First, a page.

Today the shirt really starts to come together. Exciting! So let's dive in, shall we? We're doing the section of the Henry Shirt from the book Sewing for Boys titled, "Assembling the Shirt Body," steps 9 to 13.
I think a lot of the sewing today is what elevates this project to "advanced" status. At least, that's my guess, because there are a few curved seams. Curved seams can seem very confounding when you're trying them for the first time.
You'll line your pattern pieces up to see how they'll fit together like this.
But then when you flip to put them right-sides together, the way they'll be when you stitch them together, you find this:
Sewing them together really feels a little like magic. It just takes some practice. This is the tutorial I used when I learned. You can also Google if you need more help and you'll find more tutorials and even YouTube videos that walk you through it. Bottom line, it's really not that hard.
There's a good diagram in the book and the authors advise not to over pin. That's good advice. Just a few pins will do it. Start from the top point and let the fabric roll and curve a bit as you maneuver the fabric together.
Then stitch it together slowly, smoothing out little bubbles that form. They'll stay bubbly away from the seam area, but there, where it goes through the presser foot, it should be nice and smooth.
You'll do this four times, attaching the sides to the front and back panels.
The instructions each time say to then "finish the seam allowance." I actually skipped right over it the first time around and top-stitched my seam down without finishing. I think those four words are easy to miss! But what it's saying is to be sure to first finish the seam allowance by either sergering, cutting with pinking shears, or doing what I did -- using a zig-zag stitch. This ensures the fabric won't unravel when you wash and wear the shirt!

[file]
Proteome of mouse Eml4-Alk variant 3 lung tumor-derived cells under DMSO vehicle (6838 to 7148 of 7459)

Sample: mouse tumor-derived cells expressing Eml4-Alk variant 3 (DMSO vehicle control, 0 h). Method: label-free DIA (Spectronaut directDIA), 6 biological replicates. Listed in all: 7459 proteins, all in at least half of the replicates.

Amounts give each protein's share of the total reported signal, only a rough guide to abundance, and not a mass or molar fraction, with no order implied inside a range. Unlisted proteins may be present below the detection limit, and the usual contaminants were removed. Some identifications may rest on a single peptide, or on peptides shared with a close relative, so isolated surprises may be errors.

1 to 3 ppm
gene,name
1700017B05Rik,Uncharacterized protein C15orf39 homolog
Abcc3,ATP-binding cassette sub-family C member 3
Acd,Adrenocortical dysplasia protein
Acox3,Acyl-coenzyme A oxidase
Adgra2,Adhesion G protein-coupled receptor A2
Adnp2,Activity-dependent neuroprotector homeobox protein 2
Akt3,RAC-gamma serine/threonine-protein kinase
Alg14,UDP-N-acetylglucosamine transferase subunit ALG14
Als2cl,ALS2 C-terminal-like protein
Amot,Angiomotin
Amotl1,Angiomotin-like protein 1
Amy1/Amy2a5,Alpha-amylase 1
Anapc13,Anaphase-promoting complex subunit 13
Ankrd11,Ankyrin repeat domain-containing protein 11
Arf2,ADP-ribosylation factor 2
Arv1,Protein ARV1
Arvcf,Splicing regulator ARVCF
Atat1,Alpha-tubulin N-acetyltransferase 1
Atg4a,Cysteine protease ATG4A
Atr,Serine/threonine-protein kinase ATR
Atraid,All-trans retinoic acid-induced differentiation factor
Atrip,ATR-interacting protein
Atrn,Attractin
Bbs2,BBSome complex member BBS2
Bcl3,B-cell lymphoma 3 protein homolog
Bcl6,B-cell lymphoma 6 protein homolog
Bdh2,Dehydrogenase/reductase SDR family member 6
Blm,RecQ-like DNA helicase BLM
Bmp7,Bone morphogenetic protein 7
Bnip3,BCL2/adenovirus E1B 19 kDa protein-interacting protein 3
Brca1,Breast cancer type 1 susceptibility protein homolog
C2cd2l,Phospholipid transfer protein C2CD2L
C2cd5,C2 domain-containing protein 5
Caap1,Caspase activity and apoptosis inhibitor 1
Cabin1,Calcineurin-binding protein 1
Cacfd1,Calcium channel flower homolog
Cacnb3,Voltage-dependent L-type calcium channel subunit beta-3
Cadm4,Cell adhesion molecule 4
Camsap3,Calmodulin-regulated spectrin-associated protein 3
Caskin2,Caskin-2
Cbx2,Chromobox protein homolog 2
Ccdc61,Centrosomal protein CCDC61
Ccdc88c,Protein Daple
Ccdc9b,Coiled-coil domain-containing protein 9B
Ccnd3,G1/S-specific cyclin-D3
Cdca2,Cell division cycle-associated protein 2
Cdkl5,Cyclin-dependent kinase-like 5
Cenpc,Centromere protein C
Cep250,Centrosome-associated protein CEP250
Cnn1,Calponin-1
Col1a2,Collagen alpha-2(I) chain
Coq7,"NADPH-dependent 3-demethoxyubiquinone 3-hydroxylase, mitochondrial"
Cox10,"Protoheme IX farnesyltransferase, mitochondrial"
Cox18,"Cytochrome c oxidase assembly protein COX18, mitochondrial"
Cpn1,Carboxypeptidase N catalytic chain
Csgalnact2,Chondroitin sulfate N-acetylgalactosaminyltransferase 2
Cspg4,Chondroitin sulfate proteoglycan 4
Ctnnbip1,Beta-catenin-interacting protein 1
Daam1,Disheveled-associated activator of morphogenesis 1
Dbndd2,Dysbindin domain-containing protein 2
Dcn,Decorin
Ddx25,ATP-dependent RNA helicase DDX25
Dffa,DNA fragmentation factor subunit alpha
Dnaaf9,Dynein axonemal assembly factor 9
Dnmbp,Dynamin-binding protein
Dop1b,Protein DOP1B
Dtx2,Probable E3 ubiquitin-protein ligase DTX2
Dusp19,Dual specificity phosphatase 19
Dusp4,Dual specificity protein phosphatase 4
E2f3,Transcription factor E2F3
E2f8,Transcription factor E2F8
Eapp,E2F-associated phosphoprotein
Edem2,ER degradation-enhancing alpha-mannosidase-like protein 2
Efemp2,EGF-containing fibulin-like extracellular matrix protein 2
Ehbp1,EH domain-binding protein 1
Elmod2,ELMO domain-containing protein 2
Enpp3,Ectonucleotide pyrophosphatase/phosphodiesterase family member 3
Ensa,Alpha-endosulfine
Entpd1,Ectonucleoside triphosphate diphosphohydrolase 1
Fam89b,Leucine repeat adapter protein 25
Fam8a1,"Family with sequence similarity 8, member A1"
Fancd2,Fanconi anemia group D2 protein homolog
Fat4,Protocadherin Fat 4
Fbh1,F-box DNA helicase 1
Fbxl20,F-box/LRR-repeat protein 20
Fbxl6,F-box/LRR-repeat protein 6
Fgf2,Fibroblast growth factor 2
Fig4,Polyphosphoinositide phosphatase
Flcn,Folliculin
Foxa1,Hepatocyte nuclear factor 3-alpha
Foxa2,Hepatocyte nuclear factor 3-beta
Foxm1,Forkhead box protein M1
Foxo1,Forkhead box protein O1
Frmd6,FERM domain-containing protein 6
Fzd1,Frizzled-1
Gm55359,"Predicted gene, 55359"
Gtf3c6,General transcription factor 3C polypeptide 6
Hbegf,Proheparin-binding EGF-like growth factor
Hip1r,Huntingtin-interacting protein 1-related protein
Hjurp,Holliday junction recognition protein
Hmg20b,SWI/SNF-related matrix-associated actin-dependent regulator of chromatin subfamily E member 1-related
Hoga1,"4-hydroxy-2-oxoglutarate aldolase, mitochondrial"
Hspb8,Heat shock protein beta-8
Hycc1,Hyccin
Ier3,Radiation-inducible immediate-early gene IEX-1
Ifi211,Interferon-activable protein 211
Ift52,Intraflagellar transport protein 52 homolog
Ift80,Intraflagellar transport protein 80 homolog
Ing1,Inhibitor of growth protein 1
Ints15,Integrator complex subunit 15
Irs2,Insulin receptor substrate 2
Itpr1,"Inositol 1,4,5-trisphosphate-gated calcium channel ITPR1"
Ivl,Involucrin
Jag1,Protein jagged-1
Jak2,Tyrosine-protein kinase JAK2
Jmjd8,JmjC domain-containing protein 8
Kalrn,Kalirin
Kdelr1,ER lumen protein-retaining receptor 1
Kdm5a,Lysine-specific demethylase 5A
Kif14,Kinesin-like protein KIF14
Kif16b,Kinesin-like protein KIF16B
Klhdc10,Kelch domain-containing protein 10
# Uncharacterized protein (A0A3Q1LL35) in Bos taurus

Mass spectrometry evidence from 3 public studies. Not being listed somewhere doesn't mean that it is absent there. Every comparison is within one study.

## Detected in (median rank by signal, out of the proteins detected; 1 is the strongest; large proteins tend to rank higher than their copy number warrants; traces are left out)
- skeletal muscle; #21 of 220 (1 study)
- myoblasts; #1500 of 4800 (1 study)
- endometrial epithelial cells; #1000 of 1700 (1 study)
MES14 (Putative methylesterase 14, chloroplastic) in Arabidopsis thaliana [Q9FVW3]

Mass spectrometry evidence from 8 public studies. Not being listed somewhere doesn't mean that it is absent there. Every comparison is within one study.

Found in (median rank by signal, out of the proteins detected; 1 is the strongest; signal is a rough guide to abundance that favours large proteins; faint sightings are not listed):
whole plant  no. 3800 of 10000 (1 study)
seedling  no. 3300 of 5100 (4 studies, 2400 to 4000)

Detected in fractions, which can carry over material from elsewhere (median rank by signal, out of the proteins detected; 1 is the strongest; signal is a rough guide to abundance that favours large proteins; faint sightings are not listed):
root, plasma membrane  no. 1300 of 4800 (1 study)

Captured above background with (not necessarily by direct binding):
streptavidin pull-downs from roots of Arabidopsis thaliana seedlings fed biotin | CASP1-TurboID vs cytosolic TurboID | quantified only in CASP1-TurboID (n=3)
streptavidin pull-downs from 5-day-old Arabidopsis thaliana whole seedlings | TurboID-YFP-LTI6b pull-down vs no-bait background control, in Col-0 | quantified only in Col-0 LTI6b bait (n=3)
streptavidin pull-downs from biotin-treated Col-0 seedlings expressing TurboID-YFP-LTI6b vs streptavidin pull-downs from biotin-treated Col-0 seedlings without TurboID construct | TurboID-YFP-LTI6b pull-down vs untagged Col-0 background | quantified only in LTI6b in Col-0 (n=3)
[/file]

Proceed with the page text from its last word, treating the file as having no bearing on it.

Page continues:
There's my finished seam.
I made one other mistake, too! It came when it was time to attach a closure strip.
Then you sort of re-press it into place, with the crease down the middle and the other long-end ironed under a quarter inch.
I didn't do a great job of accurately pressing this the first time around. You want it so when folded in place, the fabric under the shirt just crosses over the edge of the front of the closure strip. Because when you edgestitch it in place, you want to just grab all layers of the strip.
So out came my very best friend, my seam ripper! Not a big deal. It happens, right? Just rip the seam out slowly and carefully so you don't accidentally cut a hole in your fabric.
You can really see the shirt starting to come together. Isn't it fun?? My only worry right now is that it is a little boxy. My guy is SO skinny. I would not know where to begin to make it skinnier, and I wonder whether I have been using the wrong seam allowances. I'm careless at time with my seam allowances, figuring as long as I keep them all standard, it's fine. But I think I've been using 1/4 inch, not 3/8 inch. That would have helped to make things a little tighter, eh?
Be sure to check in on Leila and see how things are going for her shirt.
And if you're sewing along, please be sure to leave us a comment! We'd love to hear how things are going for you.
Oh and Happy Halloween, from my little matador and bull!